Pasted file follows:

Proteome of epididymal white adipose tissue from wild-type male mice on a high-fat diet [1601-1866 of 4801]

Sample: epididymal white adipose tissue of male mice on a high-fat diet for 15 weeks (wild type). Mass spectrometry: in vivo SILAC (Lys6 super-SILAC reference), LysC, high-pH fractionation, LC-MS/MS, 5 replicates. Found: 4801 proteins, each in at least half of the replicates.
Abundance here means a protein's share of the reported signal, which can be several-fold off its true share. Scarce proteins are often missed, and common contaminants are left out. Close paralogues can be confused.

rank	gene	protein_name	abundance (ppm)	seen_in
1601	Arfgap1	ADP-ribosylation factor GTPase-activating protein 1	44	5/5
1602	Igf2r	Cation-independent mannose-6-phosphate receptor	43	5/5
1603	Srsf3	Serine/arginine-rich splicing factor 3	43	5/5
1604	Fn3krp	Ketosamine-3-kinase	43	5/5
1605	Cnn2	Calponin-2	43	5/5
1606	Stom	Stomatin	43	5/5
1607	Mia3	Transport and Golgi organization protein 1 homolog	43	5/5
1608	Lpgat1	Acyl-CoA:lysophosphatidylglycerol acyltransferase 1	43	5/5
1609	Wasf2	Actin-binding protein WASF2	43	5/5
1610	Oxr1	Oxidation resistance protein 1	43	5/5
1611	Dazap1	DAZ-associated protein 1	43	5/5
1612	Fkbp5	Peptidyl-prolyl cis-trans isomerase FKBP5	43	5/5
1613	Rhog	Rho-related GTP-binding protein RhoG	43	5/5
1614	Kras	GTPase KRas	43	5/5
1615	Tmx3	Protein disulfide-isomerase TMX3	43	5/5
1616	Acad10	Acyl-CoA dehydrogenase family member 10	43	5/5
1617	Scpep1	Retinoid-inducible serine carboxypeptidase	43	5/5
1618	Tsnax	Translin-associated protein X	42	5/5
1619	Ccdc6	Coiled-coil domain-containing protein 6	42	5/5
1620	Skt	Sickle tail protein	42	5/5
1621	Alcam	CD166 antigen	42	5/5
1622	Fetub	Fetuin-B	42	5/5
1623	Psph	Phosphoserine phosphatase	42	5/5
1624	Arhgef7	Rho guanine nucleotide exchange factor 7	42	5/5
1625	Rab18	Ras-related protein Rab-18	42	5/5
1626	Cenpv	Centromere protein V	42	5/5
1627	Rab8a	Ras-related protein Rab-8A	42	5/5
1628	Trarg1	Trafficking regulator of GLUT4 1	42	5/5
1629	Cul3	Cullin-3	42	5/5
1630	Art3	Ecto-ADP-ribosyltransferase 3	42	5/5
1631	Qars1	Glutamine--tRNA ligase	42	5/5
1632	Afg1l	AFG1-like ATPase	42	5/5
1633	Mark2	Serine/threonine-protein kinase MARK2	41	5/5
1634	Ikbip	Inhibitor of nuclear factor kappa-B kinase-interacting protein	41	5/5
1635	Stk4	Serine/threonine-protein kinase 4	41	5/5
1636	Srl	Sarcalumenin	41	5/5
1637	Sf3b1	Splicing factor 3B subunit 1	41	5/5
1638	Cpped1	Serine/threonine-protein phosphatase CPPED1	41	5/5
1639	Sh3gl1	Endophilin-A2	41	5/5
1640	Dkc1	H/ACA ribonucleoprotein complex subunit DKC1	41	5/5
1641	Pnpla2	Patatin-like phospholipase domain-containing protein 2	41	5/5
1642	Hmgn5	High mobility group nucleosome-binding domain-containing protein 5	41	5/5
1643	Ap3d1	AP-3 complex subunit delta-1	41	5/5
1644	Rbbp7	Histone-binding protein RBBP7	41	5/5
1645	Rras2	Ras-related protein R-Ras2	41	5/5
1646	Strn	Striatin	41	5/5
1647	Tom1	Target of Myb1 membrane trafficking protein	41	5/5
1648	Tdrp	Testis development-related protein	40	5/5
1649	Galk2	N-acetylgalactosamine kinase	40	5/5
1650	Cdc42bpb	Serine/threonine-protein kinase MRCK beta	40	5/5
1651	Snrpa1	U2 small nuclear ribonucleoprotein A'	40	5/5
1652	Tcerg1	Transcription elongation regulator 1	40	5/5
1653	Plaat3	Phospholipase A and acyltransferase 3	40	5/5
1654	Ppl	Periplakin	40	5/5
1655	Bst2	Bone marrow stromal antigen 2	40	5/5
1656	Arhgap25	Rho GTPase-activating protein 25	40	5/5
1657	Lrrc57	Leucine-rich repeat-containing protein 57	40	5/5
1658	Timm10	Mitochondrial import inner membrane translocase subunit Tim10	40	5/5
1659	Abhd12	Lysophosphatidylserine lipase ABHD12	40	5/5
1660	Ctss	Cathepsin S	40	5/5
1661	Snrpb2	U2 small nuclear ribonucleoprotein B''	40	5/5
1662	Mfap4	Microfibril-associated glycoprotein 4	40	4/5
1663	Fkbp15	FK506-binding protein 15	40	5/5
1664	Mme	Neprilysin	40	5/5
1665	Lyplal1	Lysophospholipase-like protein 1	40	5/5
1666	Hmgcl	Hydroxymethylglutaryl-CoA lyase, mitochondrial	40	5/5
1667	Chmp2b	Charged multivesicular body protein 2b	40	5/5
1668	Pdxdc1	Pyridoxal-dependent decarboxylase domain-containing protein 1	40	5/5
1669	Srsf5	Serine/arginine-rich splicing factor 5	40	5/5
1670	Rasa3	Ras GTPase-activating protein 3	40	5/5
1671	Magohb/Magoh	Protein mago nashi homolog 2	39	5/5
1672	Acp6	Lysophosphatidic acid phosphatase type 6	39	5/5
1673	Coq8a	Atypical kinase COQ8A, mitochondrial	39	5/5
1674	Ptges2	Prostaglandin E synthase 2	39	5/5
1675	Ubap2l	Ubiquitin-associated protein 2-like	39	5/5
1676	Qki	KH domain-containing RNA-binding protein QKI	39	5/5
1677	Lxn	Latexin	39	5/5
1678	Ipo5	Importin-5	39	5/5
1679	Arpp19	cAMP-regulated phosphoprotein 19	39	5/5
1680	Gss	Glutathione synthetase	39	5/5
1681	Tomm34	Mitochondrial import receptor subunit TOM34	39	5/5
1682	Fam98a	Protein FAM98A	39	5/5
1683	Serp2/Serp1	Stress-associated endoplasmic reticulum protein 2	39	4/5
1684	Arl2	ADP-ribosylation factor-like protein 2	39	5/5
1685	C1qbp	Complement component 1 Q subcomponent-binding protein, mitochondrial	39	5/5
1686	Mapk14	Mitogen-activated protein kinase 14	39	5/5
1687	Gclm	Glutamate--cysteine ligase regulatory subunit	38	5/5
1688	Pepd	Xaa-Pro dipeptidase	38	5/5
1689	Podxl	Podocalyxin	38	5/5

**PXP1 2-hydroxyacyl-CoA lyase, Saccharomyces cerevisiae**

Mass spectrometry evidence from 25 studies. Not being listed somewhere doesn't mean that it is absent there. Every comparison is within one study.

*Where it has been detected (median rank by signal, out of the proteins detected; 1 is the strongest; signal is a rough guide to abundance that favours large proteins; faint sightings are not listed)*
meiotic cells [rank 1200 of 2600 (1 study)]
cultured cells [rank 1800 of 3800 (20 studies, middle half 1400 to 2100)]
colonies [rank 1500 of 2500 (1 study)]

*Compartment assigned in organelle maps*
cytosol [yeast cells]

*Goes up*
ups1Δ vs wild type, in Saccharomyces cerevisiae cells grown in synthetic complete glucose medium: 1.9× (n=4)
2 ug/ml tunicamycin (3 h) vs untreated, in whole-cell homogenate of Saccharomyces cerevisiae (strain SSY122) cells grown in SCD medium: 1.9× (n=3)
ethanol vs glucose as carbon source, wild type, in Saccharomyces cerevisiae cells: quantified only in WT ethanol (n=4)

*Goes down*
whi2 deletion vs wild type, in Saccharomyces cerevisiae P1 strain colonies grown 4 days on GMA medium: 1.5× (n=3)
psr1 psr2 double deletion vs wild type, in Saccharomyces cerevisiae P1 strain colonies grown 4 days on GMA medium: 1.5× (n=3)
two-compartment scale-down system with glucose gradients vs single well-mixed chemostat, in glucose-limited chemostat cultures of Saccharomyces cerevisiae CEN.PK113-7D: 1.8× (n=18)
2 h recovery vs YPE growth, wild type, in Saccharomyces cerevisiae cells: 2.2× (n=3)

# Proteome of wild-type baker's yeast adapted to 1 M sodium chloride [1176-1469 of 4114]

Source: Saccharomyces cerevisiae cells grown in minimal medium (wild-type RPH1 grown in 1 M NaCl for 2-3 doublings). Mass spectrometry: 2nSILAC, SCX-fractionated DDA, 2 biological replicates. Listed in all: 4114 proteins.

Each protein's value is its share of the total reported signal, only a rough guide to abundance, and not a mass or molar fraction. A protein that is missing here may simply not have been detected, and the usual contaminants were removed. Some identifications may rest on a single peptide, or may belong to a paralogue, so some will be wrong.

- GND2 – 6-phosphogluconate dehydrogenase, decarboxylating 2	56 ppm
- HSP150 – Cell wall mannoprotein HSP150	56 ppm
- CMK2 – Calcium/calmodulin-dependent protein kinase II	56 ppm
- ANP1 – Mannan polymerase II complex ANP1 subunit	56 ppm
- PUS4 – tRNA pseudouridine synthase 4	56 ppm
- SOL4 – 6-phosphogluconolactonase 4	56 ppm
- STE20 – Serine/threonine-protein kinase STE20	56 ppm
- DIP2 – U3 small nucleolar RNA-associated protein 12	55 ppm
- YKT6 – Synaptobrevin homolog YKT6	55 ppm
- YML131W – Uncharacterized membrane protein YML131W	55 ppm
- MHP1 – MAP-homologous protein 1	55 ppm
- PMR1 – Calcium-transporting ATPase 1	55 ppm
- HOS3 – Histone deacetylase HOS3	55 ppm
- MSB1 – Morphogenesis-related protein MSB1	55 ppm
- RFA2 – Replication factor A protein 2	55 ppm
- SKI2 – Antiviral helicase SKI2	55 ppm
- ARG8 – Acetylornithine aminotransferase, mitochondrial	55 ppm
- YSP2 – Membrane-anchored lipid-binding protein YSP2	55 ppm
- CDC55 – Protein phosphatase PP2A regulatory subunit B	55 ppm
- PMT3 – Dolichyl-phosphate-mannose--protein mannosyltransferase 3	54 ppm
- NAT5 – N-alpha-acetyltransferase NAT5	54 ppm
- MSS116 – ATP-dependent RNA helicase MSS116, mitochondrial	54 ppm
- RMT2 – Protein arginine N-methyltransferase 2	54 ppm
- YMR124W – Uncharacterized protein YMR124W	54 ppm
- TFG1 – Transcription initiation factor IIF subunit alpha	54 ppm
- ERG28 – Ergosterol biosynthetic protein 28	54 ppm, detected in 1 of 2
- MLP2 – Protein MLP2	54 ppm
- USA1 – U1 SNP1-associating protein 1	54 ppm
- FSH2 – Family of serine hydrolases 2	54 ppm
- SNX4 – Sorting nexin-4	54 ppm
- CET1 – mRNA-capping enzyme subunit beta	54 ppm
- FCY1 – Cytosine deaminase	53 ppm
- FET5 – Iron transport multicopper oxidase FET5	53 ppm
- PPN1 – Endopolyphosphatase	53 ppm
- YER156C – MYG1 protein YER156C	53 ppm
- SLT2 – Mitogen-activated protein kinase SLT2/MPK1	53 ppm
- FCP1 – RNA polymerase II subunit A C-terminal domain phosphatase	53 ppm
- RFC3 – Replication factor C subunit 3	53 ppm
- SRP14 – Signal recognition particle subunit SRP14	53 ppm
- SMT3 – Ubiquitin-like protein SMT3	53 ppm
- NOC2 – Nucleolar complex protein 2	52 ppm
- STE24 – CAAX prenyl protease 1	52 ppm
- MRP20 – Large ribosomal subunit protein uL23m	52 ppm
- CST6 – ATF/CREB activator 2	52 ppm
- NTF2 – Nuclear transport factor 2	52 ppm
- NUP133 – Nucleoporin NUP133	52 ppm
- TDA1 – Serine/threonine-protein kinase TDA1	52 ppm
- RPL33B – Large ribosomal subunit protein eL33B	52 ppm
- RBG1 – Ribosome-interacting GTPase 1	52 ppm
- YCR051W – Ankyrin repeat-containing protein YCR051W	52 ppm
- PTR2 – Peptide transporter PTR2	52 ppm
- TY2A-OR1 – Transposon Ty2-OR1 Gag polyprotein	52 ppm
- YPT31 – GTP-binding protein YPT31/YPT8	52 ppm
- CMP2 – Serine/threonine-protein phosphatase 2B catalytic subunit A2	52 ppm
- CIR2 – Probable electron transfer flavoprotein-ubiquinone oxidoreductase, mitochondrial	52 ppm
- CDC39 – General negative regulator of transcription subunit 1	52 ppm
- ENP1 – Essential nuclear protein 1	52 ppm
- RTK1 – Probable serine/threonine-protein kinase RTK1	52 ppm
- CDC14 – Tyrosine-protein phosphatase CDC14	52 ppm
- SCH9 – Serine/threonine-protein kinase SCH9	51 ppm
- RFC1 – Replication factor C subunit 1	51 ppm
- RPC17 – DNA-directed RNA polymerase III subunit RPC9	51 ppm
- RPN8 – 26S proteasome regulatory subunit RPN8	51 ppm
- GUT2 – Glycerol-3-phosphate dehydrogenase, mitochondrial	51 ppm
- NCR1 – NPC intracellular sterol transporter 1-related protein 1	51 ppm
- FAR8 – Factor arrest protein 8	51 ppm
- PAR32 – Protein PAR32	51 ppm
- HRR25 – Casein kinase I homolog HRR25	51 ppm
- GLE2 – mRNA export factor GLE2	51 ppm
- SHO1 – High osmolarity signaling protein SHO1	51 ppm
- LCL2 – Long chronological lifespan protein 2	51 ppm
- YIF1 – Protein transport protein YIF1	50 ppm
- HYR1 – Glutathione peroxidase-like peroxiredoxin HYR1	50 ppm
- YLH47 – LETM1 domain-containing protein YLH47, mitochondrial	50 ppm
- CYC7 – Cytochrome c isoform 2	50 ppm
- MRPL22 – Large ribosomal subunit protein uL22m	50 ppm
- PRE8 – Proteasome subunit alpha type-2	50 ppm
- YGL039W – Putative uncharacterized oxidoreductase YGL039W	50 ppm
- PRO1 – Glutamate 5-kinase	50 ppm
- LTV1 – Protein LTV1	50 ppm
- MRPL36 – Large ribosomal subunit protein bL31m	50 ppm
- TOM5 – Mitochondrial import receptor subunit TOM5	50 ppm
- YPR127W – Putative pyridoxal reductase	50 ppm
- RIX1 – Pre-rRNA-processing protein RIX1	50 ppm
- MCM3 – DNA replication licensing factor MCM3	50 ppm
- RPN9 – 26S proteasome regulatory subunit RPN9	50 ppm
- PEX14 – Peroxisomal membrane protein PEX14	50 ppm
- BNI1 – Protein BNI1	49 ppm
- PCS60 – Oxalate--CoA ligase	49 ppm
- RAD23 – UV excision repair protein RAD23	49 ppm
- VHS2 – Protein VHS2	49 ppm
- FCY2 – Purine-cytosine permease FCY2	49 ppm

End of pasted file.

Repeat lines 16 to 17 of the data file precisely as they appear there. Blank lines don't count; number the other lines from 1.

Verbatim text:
1612	Fkbp5	Peptidyl-prolyl cis-trans isomerase FKBP5	43	5/5
1613	Rhog	Rho-related GTP-binding protein RhoG	43	5/5